Candidates are trying to find out which target group to focus on with their efforts to sway voters. Journalists want to be the first in forecasting the outcomes of important races. Political analysts and scientists strive to comprehend the underlying political and sociological movements that determine election results.

Neither group can succeed without a good understanding of statistics. In fact, knowing your stats well gives you the extra edge over your competitors.

Statistics and politics have long historical ties. The term “Statistics” derives from the Italian “statista” which means “Statesman”, and it is commonly

harlan county state map


By Erin Holaday Ziegler


What do you want to be when you grow up? That's exactly what Tricia Dyk, the University of Kentucky's Director of the Center for Leadership Development, asked 4th-8th grade students in a Harlan County 4-H program almost 20 years ago.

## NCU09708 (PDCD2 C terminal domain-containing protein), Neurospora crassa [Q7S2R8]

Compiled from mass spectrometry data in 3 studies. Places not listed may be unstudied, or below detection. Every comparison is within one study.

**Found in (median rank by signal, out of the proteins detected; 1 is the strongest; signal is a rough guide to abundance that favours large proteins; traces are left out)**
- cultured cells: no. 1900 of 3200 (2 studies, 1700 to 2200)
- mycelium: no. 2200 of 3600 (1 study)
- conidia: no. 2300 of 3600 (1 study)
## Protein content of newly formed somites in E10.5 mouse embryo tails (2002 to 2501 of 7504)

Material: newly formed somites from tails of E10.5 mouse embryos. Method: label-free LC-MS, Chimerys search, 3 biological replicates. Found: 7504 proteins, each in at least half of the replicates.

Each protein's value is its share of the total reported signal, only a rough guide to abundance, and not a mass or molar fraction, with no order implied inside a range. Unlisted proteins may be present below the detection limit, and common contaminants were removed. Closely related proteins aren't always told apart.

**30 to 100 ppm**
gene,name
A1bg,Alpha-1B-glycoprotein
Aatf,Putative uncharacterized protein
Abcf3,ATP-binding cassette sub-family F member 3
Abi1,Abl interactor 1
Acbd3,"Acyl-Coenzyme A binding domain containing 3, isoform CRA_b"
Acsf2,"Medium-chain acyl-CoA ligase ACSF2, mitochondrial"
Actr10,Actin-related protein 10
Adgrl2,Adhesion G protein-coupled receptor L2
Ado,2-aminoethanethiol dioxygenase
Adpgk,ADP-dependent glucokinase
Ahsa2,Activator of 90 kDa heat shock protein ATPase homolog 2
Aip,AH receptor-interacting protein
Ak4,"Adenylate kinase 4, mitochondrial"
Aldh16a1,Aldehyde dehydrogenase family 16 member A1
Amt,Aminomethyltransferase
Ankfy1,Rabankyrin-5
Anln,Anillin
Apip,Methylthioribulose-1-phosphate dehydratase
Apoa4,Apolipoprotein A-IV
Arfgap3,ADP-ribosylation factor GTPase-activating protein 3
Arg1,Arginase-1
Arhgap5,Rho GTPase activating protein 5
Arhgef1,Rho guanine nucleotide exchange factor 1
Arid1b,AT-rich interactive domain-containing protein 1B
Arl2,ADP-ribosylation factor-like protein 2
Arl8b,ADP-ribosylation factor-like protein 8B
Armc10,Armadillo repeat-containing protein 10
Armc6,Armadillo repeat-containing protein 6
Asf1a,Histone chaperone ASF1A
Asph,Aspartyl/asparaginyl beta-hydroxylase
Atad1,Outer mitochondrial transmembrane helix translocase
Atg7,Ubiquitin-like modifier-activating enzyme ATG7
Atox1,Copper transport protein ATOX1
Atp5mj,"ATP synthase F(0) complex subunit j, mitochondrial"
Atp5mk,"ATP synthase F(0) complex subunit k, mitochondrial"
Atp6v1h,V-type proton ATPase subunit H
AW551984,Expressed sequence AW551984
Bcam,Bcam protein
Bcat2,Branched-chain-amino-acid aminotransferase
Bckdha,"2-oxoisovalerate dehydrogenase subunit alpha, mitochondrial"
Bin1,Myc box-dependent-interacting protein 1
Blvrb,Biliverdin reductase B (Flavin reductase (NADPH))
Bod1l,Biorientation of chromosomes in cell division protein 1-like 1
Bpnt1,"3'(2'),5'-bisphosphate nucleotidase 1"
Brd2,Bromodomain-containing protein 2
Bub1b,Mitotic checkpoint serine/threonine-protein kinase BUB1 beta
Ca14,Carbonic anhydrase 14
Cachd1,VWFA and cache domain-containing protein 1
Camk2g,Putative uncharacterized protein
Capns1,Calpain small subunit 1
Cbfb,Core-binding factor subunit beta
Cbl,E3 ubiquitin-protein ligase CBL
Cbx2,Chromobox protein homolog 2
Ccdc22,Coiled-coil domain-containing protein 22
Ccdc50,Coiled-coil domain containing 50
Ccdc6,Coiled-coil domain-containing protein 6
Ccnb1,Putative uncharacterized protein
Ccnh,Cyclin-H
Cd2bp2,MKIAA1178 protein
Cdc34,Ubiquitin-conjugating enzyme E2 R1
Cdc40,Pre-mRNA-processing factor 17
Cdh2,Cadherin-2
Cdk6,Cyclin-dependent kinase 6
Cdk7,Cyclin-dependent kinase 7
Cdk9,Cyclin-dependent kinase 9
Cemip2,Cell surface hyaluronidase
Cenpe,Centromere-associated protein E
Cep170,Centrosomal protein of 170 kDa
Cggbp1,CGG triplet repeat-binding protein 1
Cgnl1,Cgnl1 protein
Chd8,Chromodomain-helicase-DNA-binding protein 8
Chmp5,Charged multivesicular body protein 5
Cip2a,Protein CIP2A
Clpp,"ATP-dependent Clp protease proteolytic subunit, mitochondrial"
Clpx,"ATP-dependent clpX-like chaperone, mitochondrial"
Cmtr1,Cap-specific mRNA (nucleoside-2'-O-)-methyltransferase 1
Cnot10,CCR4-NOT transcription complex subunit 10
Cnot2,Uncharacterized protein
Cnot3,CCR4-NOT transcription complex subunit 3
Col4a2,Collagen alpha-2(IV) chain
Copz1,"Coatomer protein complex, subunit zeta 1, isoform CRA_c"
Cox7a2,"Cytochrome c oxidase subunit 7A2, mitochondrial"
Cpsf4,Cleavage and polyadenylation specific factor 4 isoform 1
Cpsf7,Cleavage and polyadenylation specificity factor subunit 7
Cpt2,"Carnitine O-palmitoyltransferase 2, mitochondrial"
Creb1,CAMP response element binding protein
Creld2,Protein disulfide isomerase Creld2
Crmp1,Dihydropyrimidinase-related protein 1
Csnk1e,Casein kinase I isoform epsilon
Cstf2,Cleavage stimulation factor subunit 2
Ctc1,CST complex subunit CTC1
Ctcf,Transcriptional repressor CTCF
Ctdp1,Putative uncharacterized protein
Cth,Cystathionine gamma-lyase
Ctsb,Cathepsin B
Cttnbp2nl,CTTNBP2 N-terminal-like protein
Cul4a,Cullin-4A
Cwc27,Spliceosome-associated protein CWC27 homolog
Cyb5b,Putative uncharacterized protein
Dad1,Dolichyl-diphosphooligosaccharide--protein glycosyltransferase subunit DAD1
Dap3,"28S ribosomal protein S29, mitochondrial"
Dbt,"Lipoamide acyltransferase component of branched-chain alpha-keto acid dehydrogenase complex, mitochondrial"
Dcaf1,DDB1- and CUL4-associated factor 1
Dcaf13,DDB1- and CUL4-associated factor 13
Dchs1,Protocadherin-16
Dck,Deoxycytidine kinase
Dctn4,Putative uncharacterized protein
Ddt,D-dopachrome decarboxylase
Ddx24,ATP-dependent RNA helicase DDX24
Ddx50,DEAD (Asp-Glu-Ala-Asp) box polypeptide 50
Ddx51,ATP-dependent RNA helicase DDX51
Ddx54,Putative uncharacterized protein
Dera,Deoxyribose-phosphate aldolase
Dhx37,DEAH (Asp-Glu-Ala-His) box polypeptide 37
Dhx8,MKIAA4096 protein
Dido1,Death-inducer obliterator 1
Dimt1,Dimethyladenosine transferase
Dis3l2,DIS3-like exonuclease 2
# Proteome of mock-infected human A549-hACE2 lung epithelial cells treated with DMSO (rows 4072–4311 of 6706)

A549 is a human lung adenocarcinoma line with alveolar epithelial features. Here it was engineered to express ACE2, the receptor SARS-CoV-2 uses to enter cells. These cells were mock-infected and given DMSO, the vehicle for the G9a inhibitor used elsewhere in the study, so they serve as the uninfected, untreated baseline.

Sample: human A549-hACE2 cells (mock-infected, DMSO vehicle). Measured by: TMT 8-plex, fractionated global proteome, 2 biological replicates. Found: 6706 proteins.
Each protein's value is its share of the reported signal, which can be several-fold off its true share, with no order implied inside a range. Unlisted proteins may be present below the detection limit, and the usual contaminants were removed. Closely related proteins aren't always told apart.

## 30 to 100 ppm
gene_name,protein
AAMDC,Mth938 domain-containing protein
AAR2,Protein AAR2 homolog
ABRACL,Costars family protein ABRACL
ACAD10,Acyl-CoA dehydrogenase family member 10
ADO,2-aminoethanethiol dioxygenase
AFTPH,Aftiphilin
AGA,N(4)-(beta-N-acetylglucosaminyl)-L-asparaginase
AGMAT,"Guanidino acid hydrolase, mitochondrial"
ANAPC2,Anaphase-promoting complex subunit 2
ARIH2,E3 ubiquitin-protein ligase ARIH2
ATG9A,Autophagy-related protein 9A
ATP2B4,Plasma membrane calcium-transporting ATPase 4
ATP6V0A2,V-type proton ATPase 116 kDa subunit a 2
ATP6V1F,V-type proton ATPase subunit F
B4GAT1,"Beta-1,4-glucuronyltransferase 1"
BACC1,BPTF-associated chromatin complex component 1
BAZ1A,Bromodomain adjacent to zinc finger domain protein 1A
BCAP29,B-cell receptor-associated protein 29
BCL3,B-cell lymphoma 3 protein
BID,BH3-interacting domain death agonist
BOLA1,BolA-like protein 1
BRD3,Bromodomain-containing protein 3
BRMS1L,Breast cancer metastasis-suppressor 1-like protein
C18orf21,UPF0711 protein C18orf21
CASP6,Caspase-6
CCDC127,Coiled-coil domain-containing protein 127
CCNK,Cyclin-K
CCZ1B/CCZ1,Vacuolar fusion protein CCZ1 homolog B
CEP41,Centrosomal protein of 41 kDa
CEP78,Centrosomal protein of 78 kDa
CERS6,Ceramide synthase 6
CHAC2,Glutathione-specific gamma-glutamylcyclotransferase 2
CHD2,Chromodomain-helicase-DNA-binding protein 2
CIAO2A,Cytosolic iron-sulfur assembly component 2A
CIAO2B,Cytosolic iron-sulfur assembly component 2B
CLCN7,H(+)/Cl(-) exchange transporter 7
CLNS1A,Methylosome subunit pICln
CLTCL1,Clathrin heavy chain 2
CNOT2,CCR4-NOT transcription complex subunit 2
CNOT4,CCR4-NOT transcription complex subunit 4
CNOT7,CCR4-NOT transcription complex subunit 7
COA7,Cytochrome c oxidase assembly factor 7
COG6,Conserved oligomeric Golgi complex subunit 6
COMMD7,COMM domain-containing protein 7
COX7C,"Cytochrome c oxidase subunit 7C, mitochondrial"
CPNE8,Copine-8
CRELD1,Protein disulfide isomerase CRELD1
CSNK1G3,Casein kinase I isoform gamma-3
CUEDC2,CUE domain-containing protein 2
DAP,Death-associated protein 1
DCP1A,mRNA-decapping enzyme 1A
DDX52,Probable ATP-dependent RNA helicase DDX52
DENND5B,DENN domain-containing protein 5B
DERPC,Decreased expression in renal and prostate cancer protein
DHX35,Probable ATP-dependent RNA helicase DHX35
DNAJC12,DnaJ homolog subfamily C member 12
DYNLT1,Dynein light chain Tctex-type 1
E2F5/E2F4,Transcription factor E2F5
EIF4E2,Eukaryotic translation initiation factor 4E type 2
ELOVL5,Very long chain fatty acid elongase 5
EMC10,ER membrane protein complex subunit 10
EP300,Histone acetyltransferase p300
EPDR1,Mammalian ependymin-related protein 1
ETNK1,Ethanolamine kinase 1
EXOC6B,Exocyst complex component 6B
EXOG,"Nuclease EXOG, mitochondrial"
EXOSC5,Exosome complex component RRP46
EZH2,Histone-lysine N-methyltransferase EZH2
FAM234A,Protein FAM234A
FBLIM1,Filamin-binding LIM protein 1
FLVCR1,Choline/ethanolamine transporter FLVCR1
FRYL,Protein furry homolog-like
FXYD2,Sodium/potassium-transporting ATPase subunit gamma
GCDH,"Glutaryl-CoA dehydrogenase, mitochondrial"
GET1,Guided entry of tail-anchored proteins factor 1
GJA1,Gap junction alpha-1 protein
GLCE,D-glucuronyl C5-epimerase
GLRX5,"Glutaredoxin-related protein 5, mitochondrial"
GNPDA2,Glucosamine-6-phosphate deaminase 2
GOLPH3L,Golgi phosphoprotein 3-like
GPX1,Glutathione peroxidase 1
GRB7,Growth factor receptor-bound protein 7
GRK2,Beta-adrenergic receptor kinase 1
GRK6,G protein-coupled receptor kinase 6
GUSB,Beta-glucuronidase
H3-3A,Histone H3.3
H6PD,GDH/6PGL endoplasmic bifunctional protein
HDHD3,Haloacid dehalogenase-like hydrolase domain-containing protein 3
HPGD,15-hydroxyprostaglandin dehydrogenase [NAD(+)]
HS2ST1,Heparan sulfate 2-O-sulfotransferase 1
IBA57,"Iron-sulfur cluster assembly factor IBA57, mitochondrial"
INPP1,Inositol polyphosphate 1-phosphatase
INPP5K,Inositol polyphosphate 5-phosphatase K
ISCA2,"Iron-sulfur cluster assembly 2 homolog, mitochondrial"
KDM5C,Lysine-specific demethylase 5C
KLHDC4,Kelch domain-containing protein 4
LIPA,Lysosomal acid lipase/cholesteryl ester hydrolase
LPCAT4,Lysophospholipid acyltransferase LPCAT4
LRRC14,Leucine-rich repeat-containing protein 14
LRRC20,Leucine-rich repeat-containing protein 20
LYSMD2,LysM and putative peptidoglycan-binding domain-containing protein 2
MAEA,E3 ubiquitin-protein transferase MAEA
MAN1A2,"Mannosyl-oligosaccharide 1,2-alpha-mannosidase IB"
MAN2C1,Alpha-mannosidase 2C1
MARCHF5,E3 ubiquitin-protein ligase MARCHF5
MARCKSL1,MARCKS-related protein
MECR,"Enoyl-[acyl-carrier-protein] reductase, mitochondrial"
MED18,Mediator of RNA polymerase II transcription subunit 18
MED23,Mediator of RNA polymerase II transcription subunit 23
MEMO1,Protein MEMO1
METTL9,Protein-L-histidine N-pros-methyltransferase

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UK Biologist David Westneat has received a grant from the National Science Foundation entitled "Suburban Ecology and Invasive Species." The funding, which will be for the summers of 2012, 2013, and 2014 will allow 10 student research positions for 10 weeks. The program focuses on suburban ecology - the interactiosn between organisms and an environment that is heavily modfied by human activity, with special focus on invasive species. Eleven researchers acros five departments have designed a diverse array of projects for student participatns. The research projects will be conducted at Robinson Forest and Griffith Woods. Congratulations to Professor Westneat and the Biology Department!